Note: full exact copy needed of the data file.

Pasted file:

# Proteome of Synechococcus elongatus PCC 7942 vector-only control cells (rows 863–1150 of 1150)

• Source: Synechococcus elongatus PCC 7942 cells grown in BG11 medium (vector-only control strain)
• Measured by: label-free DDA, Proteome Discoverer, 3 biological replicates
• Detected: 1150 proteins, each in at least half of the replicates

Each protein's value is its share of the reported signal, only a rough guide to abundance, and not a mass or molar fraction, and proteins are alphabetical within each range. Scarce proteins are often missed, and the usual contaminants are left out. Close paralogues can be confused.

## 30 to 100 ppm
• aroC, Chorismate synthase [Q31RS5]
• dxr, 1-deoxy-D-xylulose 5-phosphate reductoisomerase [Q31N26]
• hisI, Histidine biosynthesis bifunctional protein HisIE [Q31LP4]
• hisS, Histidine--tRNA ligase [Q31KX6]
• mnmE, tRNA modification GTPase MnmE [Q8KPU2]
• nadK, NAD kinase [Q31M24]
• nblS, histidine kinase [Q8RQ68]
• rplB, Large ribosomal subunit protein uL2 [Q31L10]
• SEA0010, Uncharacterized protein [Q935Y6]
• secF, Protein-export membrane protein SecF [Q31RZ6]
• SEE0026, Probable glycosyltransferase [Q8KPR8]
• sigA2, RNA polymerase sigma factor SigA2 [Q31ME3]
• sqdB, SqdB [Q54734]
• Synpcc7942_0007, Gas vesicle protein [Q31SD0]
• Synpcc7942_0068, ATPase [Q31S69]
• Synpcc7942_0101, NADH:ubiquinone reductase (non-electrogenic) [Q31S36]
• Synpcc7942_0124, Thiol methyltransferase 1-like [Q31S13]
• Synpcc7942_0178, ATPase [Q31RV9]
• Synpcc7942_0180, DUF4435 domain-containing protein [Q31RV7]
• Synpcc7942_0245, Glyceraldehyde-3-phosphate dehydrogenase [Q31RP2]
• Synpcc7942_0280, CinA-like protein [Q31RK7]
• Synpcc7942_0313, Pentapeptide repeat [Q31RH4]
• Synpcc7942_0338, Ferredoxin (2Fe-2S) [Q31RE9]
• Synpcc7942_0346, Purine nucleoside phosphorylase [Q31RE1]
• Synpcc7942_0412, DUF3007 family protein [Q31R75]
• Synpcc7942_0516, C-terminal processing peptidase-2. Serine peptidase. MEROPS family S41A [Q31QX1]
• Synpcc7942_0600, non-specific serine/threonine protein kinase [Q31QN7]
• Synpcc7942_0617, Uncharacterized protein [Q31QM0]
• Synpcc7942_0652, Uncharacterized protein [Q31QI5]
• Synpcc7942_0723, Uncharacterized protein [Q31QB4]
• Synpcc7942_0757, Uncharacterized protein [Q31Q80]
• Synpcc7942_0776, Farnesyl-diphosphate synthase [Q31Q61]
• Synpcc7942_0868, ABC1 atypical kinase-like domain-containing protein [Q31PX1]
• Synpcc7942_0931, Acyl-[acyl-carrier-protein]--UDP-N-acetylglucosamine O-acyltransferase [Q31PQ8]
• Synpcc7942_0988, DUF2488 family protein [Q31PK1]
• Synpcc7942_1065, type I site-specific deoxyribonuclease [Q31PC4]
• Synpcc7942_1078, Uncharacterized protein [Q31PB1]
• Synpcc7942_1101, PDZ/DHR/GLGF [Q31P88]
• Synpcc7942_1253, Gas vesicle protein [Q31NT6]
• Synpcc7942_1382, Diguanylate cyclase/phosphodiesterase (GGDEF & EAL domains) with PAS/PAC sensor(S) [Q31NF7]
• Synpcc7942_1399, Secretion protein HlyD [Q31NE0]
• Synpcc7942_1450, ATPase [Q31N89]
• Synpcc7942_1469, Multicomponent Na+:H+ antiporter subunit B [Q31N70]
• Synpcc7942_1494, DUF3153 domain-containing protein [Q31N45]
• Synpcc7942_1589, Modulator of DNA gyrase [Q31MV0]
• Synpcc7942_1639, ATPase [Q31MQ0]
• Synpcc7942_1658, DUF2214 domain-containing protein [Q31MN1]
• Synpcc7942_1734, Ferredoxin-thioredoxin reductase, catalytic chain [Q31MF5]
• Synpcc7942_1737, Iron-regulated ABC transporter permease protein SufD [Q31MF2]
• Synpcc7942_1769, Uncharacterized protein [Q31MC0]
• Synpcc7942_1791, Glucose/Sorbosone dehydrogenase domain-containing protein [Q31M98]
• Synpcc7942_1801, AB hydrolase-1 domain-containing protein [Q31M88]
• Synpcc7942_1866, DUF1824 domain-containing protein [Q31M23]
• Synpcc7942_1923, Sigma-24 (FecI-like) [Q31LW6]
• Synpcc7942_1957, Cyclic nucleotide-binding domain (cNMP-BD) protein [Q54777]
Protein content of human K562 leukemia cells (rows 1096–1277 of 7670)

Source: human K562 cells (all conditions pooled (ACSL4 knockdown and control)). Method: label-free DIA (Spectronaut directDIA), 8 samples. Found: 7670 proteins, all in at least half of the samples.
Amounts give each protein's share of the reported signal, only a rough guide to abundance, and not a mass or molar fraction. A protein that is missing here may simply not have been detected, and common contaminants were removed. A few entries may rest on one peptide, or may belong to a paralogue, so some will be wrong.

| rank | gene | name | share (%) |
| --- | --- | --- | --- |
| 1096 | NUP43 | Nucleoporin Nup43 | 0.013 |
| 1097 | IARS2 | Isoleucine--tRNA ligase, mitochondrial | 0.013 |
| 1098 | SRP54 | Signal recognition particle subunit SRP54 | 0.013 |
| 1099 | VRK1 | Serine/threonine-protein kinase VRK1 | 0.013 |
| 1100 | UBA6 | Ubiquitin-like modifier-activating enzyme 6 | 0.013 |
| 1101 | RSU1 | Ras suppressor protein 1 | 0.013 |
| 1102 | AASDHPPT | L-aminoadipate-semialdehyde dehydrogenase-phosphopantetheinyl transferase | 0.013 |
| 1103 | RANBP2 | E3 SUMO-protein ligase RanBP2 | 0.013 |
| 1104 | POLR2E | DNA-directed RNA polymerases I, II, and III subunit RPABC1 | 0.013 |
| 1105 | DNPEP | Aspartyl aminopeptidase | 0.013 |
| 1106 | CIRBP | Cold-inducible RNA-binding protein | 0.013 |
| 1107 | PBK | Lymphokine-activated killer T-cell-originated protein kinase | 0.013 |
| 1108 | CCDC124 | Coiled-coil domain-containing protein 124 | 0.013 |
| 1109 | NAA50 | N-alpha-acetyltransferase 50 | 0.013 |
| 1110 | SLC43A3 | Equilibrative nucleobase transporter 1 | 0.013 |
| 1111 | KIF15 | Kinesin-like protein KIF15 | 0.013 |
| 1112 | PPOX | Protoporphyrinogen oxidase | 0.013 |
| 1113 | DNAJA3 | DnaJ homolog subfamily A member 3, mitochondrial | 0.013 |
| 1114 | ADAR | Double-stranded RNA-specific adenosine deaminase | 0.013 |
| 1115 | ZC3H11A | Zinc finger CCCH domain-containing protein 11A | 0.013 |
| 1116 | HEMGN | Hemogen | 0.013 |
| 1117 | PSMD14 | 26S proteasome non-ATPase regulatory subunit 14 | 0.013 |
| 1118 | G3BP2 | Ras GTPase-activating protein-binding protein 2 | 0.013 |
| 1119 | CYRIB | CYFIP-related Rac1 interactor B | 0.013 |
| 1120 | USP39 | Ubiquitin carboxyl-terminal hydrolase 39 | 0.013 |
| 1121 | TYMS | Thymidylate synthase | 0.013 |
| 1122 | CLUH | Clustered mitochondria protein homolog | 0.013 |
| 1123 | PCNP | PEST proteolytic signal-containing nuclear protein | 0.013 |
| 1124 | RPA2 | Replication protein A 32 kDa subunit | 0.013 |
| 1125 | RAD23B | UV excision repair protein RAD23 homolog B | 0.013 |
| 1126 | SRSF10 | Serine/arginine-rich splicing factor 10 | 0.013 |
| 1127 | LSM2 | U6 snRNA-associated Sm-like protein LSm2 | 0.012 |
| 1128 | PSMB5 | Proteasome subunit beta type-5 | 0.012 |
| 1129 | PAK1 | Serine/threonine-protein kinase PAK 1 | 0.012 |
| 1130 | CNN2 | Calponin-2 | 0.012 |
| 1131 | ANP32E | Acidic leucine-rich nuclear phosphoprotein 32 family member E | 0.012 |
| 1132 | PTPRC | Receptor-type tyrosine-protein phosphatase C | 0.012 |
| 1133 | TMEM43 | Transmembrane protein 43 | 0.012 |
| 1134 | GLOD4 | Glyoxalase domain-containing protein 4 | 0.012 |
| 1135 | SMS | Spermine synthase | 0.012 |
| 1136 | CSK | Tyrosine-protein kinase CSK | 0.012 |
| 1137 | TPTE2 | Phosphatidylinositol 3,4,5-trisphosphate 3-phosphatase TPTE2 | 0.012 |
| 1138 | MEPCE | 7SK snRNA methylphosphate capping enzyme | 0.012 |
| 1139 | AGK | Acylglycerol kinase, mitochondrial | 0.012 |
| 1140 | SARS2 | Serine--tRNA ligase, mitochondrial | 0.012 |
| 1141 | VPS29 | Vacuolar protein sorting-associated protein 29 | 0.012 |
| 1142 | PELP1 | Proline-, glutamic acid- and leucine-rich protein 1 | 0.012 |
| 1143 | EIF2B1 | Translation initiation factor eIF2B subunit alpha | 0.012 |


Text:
# Proteome of Synechococcus elongatus PCC 7942 vector-only control cells (rows 863–1150 of 1150)

• Source: Synechococcus elongatus PCC 7942 cells grown in BG11 medium (vector-only control strain)
• Measured by: label-free DDA, Proteome Discoverer, 3 biological replicates
• Detected: 1150 proteins, each in at least half of the replicates

Each protein's value is its share of the reported signal, only a rough guide to abundance, and not a mass or molar fraction, and proteins are alphabetical within each range. Scarce proteins are often missed, and the usual contaminants are left out. Close paralogues can be confused.

## 30 to 100 ppm
• aroC, Chorismate synthase [Q31RS5]
• dxr, 1-deoxy-D-xylulose 5-phosphate reductoisomerase [Q31N26]
• hisI, Histidine biosynthesis bifunctional protein HisIE [Q31LP4]
• hisS, Histidine--tRNA ligase [Q31KX6]
• mnmE, tRNA modification GTPase MnmE [Q8KPU2]
• nadK, NAD kinase [Q31M24]
• nblS, histidine kinase [Q8RQ68]
• rplB, Large ribosomal subunit protein uL2 [Q31L10]
• SEA0010, Uncharacterized protein [Q935Y6]
• secF, Protein-export membrane protein SecF [Q31RZ6]
• SEE0026, Probable glycosyltransferase [Q8KPR8]
• sigA2, RNA polymerase sigma factor SigA2 [Q31ME3]
• sqdB, SqdB [Q54734]
• Synpcc7942_0007, Gas vesicle protein [Q31SD0]
• Synpcc7942_0068, ATPase [Q31S69]
• Synpcc7942_0101, NADH:ubiquinone reductase (non-electrogenic) [Q31S36]
• Synpcc7942_0124, Thiol methyltransferase 1-like [Q31S13]
• Synpcc7942_0178, ATPase [Q31RV9]
• Synpcc7942_0180, DUF4435 domain-containing protein [Q31RV7]
• Synpcc7942_0245, Glyceraldehyde-3-phosphate dehydrogenase [Q31RP2]
• Synpcc7942_0280, CinA-like protein [Q31RK7]
• Synpcc7942_0313, Pentapeptide repeat [Q31RH4]
• Synpcc7942_0338, Ferredoxin (2Fe-2S) [Q31RE9]
• Synpcc7942_0346, Purine nucleoside phosphorylase [Q31RE1]
• Synpcc7942_0412, DUF3007 family protein [Q31R75]
• Synpcc7942_0516, C-terminal processing peptidase-2. Serine peptidase. MEROPS family S41A [Q31QX1]
• Synpcc7942_0600, non-specific serine/threonine protein kinase [Q31QN7]
• Synpcc7942_0617, Uncharacterized protein [Q31QM0]
• Synpcc7942_0652, Uncharacterized protein [Q31QI5]
• Synpcc7942_0723, Uncharacterized protein [Q31QB4]
• Synpcc7942_0757, Uncharacterized protein [Q31Q80]
• Synpcc7942_0776, Farnesyl-diphosphate synthase [Q31Q61]
• Synpcc7942_0868, ABC1 atypical kinase-like domain-containing protein [Q31PX1]
• Synpcc7942_0931, Acyl-[acyl-carrier-protein]--UDP-N-acetylglucosamine O-acyltransferase [Q31PQ8]
• Synpcc7942_0988, DUF2488 family protein [Q31PK1]
• Synpcc7942_1065, type I site-specific deoxyribonuclease [Q31PC4]
• Synpcc7942_1078, Uncharacterized protein [Q31PB1]
• Synpcc7942_1101, PDZ/DHR/GLGF [Q31P88]
• Synpcc7942_1253, Gas vesicle protein [Q31NT6]
• Synpcc7942_1382, Diguanylate cyclase/phosphodiesterase (GGDEF & EAL domains) with PAS/PAC sensor(S) [Q31NF7]
• Synpcc7942_1399, Secretion protein HlyD [Q31NE0]
• Synpcc7942_1450, ATPase [Q31N89]
• Synpcc7942_1469, Multicomponent Na+:H+ antiporter subunit B [Q31N70]
• Synpcc7942_1494, DUF3153 domain-containing protein [Q31N45]
• Synpcc7942_1589, Modulator of DNA gyrase [Q31MV0]
• Synpcc7942_1639, ATPase [Q31MQ0]
• Synpcc7942_1658, DUF2214 domain-containing protein [Q31MN1]
• Synpcc7942_1734, Ferredoxin-thioredoxin reductase, catalytic chain [Q31MF5]
• Synpcc7942_1737, Iron-regulated ABC transporter permease protein SufD [Q31MF2]
• Synpcc7942_1769, Uncharacterized protein [Q31MC0]
• Synpcc7942_1791, Glucose/Sorbosone dehydrogenase domain-containing protein [Q31M98]
• Synpcc7942_1801, AB hydrolase-1 domain-containing protein [Q31M88]
• Synpcc7942_1866, DUF1824 domain-containing protein [Q31M23]
• Synpcc7942_1923, Sigma-24 (FecI-like) [Q31LW6]
• Synpcc7942_1957, Cyclic nucleotide-binding domain (cNMP-BD) protein [Q54777]
Protein content of human K562 leukemia cells (rows 1096–1277 of 7670)

Source: human K562 cells (all conditions pooled (ACSL4 knockdown and control)). Method: label-free DIA (Spectronaut directDIA), 8 samples. Found: 7670 proteins, all in at least half of the samples.
Amounts give each protein's share of the reported signal, only a rough guide to abundance, and not a mass or molar fraction. A protein that is missing here may simply not have been detected, and common contaminants were removed. A few entries may rest on one peptide, or may belong to a paralogue, so some will be wrong.

| rank | gene | name | share (%) |
| --- | --- | --- | --- |
| 1096 | NUP43 | Nucleoporin Nup43 | 0.013 |
| 1097 | IARS2 | Isoleucine--tRNA ligase, mitochondrial | 0.013 |
| 1098 | SRP54 | Signal recognition particle subunit SRP54 | 0.013 |
| 1099 | VRK1 | Serine/threonine-protein kinase VRK1 | 0.013 |
| 1100 | UBA6 | Ubiquitin-like modifier-activating enzyme 6 | 0.013 |
| 1101 | RSU1 | Ras suppressor protein 1 | 0.013 |
| 1102 | AASDHPPT | L-aminoadipate-semialdehyde dehydrogenase-phosphopantetheinyl transferase | 0.013 |
| 1103 | RANBP2 | E3 SUMO-protein ligase RanBP2 | 0.013 |
| 1104 | POLR2E | DNA-directed RNA polymerases I, II, and III subunit RPABC1 | 0.013 |
| 1105 | DNPEP | Aspartyl aminopeptidase | 0.013 |
| 1106 | CIRBP | Cold-inducible RNA-binding protein | 0.013 |
| 1107 | PBK | Lymphokine-activated killer T-cell-originated protein kinase | 0.013 |
| 1108 | CCDC124 | Coiled-coil domain-containing protein 124 | 0.013 |
| 1109 | NAA50 | N-alpha-acetyltransferase 50 | 0.013 |
| 1110 | SLC43A3 | Equilibrative nucleobase transporter 1 | 0.013 |
| 1111 | KIF15 | Kinesin-like protein KIF15 | 0.013 |
| 1112 | PPOX | Protoporphyrinogen oxidase | 0.013 |
| 1113 | DNAJA3 | DnaJ homolog subfamily A member 3, mitochondrial | 0.013 |
| 1114 | ADAR | Double-stranded RNA-specific adenosine deaminase | 0.013 |
| 1115 | ZC3H11A | Zinc finger CCCH domain-containing protein 11A | 0.013 |
| 1116 | HEMGN | Hemogen | 0.013 |
| 1117 | PSMD14 | 26S proteasome non-ATPase regulatory subunit 14 | 0.013 |
| 1118 | G3BP2 | Ras GTPase-activating protein-binding protein 2 | 0.013 |
| 1119 | CYRIB | CYFIP-related Rac1 interactor B | 0.013 |
| 1120 | USP39 | Ubiquitin carboxyl-terminal hydrolase 39 | 0.013 |
| 1121 | TYMS | Thymidylate synthase | 0.013 |
| 1122 | CLUH | Clustered mitochondria protein homolog | 0.013 |
| 1123 | PCNP | PEST proteolytic signal-containing nuclear protein | 0.013 |
| 1124 | RPA2 | Replication protein A 32 kDa subunit | 0.013 |
| 1125 | RAD23B | UV excision repair protein RAD23 homolog B | 0.013 |
| 1126 | SRSF10 | Serine/arginine-rich splicing factor 10 | 0.013 |
| 1127 | LSM2 | U6 snRNA-associated Sm-like protein LSm2 | 0.012 |
| 1128 | PSMB5 | Proteasome subunit beta type-5 | 0.012 |
| 1129 | PAK1 | Serine/threonine-protein kinase PAK 1 | 0.012 |
| 1130 | CNN2 | Calponin-2 | 0.012 |
| 1131 | ANP32E | Acidic leucine-rich nuclear phosphoprotein 32 family member E | 0.012 |
| 1132 | PTPRC | Receptor-type tyrosine-protein phosphatase C | 0.012 |
| 1133 | TMEM43 | Transmembrane protein 43 | 0.012 |
| 1134 | GLOD4 | Glyoxalase domain-containing protein 4 | 0.012 |
| 1135 | SMS | Spermine synthase | 0.012 |
| 1136 | CSK | Tyrosine-protein kinase CSK | 0.012 |
| 1137 | TPTE2 | Phosphatidylinositol 3,4,5-trisphosphate 3-phosphatase TPTE2 | 0.012 |
| 1138 | MEPCE | 7SK snRNA methylphosphate capping enzyme | 0.012 |
| 1139 | AGK | Acylglycerol kinase, mitochondrial | 0.012 |
| 1140 | SARS2 | Serine--tRNA ligase, mitochondrial | 0.012 |
| 1141 | VPS29 | Vacuolar protein sorting-associated protein 29 | 0.012 |
| 1142 | PELP1 | Proline-, glutamic acid- and leucine-rich protein 1 | 0.012 |
| 1143 | EIF2B1 | Translation initiation factor eIF2B subunit alpha | 0.012 |